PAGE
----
Students and staff from Griffith’s Eskitis Institute for Drug Discovery have thrown more than just caution to the wind by taking part in the Ice Bucket Challenge.
The challenge, which has become a global phenomenon, raises awareness and funds for Amyotrophic Lateral Sclerosis (ALS) research.
“The water was absolutely freezing and sent a shock through my entire body!” said PhD student Chelsie Rohrscheib.
“But a few minutes of discomfort is nothing compared to the lifetime of pain ALS patients and their families go through, so it was totally worth getting drenched with ice water to raise money for ALS research. “
The team effort has raised about $500 already with additional donations still coming in.
ALS is a progressive neurodegenerative disease that affects nerve cells in the brain and the spinal cord. Among the participants was Dr Michael Weible, a neuroscientist and lecturer of neuroscience.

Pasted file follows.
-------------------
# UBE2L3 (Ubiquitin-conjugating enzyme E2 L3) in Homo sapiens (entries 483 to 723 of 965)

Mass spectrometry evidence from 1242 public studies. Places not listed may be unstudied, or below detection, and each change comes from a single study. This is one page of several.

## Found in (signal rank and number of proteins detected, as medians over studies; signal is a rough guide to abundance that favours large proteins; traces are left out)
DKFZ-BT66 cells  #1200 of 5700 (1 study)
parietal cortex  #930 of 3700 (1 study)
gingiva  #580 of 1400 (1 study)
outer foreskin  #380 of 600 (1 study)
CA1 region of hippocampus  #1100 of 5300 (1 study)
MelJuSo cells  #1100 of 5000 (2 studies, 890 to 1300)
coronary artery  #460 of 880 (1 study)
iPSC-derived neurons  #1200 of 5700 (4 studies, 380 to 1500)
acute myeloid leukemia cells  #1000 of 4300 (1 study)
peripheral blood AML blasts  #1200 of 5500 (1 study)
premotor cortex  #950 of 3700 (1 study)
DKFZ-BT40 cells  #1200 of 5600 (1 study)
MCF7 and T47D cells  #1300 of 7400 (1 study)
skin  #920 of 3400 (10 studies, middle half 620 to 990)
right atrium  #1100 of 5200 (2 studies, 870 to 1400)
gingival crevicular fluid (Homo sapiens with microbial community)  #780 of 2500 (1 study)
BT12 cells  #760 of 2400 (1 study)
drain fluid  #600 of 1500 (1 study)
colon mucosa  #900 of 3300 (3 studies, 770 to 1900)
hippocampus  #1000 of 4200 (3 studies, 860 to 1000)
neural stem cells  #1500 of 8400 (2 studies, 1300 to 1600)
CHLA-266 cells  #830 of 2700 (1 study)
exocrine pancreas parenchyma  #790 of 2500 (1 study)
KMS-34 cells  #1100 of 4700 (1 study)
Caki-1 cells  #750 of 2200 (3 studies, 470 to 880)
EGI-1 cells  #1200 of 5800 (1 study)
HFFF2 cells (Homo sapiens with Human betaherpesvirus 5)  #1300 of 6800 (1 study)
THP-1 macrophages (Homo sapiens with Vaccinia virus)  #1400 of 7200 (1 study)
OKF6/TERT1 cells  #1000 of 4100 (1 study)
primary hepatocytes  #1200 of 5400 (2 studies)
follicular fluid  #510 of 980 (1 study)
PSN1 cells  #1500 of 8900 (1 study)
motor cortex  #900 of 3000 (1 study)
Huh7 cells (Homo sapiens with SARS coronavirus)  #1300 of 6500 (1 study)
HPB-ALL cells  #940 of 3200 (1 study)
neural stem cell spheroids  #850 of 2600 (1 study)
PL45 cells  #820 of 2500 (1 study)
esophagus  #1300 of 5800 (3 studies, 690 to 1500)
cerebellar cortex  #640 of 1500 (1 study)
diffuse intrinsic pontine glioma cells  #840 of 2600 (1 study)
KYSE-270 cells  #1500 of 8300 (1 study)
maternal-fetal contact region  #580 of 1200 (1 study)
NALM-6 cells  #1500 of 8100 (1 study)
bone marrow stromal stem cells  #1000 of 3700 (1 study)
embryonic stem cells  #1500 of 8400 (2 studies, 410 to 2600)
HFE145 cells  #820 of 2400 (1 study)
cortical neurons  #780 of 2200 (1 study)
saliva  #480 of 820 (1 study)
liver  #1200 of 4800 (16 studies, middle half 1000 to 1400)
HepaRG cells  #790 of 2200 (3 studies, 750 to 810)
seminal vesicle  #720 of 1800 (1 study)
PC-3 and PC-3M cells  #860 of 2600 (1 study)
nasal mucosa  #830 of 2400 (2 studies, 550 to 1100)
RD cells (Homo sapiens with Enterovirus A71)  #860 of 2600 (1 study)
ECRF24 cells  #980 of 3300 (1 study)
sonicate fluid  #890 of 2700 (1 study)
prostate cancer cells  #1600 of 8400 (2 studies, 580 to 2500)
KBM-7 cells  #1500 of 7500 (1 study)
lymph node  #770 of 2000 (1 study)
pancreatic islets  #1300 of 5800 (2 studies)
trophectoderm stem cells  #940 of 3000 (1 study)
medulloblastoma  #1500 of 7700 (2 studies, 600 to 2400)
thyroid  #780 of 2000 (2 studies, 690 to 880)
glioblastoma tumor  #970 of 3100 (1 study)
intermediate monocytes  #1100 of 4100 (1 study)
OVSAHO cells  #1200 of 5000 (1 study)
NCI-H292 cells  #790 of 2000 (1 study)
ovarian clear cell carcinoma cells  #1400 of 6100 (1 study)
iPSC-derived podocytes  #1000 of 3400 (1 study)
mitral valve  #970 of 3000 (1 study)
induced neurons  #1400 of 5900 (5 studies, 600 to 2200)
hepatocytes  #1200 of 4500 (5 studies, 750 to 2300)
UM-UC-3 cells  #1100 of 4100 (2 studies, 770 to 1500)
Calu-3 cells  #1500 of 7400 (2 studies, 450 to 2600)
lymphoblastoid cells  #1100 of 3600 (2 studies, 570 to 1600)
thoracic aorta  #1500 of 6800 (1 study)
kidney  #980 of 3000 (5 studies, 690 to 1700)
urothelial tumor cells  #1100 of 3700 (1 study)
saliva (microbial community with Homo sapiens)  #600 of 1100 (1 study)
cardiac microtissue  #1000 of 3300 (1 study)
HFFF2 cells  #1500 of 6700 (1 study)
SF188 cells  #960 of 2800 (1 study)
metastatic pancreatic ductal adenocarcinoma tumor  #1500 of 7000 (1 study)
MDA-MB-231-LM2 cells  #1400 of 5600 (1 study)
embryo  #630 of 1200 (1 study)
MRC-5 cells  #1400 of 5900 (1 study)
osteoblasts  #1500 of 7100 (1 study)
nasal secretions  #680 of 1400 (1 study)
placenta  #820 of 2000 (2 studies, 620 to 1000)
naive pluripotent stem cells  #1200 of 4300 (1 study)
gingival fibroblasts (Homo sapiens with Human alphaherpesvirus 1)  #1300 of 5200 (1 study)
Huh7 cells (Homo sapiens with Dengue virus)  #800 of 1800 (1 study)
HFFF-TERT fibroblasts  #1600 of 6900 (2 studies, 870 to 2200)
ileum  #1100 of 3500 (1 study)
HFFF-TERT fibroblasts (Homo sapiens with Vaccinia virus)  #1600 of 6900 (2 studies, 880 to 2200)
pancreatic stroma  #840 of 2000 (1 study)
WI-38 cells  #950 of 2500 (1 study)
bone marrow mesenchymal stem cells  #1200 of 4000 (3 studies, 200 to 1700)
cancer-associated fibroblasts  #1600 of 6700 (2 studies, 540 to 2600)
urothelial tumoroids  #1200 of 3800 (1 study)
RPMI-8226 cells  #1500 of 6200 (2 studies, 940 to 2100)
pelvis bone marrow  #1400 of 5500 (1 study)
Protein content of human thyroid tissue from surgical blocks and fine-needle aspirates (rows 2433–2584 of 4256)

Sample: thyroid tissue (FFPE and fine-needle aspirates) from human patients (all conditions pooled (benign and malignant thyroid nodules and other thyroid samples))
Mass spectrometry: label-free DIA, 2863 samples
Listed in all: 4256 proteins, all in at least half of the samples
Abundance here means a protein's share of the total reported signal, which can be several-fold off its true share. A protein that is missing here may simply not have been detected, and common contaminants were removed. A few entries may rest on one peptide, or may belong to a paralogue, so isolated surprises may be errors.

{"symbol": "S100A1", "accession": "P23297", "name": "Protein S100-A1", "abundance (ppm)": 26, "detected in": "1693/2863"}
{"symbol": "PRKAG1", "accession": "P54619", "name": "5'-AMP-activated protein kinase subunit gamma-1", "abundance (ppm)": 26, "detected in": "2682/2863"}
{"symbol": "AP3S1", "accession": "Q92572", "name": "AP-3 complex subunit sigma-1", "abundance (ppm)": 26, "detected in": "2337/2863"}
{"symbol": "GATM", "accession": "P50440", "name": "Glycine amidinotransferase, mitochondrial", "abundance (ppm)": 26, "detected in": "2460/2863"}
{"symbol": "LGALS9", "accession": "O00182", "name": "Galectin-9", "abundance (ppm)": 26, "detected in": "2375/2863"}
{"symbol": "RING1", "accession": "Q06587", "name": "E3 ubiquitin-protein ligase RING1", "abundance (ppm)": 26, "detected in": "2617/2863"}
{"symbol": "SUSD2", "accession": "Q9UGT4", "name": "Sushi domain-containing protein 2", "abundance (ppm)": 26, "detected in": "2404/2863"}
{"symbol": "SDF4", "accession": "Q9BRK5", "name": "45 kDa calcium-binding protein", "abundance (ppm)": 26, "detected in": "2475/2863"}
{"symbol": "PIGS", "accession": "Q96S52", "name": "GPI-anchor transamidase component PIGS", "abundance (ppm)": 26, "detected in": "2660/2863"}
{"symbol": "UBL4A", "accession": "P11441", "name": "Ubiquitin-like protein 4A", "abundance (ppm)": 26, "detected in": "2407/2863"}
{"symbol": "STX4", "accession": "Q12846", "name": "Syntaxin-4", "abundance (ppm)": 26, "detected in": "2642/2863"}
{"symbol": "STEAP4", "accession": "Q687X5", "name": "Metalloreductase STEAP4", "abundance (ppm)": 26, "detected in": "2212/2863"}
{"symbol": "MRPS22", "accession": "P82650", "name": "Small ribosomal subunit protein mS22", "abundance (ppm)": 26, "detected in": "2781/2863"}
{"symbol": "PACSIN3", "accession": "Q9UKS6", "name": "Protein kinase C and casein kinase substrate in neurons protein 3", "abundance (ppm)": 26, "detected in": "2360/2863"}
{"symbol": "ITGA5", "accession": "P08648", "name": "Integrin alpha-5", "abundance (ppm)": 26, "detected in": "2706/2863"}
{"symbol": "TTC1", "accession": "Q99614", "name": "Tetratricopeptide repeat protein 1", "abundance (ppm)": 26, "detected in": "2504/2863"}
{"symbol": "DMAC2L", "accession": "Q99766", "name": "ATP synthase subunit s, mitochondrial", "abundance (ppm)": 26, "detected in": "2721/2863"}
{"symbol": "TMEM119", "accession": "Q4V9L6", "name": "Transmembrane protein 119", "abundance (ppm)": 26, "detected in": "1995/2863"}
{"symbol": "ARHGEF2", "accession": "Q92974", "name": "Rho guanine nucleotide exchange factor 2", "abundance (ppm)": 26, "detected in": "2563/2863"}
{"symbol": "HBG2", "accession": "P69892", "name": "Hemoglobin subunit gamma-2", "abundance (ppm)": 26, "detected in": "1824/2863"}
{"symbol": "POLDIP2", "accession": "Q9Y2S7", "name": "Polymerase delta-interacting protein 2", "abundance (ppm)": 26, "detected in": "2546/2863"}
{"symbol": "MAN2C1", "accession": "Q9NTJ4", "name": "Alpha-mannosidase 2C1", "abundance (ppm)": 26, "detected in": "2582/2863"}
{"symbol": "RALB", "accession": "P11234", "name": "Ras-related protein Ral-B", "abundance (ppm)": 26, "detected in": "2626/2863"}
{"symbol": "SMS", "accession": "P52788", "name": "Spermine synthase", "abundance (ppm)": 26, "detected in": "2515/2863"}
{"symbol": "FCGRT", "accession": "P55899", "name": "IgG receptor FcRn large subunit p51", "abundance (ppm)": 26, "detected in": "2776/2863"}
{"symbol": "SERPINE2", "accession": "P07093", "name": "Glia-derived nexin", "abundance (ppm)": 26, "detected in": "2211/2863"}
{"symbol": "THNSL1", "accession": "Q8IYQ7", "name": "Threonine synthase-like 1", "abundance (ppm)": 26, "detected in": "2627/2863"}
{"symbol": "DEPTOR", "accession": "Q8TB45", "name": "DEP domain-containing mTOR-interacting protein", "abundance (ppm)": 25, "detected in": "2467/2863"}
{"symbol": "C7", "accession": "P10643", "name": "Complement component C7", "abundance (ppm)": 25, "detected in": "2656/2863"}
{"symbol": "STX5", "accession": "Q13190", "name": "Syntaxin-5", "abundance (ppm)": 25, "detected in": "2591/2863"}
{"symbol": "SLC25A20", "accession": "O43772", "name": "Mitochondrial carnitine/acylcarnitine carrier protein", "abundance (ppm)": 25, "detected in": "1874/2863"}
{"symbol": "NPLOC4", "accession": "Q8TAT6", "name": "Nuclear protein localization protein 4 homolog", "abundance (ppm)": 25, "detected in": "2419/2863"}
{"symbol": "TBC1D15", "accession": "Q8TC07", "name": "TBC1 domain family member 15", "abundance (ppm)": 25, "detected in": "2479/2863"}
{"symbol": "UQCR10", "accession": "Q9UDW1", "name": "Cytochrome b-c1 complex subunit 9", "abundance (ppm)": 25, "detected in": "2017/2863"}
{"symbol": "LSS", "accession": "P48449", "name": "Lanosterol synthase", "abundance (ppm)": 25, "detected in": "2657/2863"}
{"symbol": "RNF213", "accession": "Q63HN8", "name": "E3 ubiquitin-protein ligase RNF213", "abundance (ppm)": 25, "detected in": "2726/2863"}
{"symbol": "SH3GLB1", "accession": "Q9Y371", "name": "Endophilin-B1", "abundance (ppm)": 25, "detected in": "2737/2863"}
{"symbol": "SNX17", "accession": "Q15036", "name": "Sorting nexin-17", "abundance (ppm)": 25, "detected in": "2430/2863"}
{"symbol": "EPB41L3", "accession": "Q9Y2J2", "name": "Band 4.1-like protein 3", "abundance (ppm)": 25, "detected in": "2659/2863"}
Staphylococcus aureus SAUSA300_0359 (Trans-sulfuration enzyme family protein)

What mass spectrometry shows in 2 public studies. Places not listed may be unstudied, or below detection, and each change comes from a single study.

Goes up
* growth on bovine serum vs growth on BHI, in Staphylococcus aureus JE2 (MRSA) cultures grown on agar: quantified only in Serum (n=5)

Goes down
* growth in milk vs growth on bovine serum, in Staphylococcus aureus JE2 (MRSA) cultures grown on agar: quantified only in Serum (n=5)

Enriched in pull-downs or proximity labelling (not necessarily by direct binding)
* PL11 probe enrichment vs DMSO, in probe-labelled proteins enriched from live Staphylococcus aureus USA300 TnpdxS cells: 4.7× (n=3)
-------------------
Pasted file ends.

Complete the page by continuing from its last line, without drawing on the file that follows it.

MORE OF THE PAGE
“As researchers, we are very aware of how difficult it can be to get funding for important medical research,” said Chelsie.
“We want to use this event to bring attention to ALS, but also to highlight the need for more scientific funding.”
Director of the Eskitis Institute for Drug Discovery, Professor Ronald J Quinn AM, was delighted his team was prepared to get cold and wet for a good cause.
“It is great to see our students and staff getting involved in the Ice Bucket Challenge for ALS research,” said Professor Quinn.
“The Eskitis Institute’s Nature Bank is a valuable source of potential new drug treatments and it is our aim to use nature’s armoury against as many diseases as possible.”
The Ice Bucket Challenge was taken up by the Eskitis Institute after being nominated by student researchers at the University of Nebraska, Omaha, in the USA.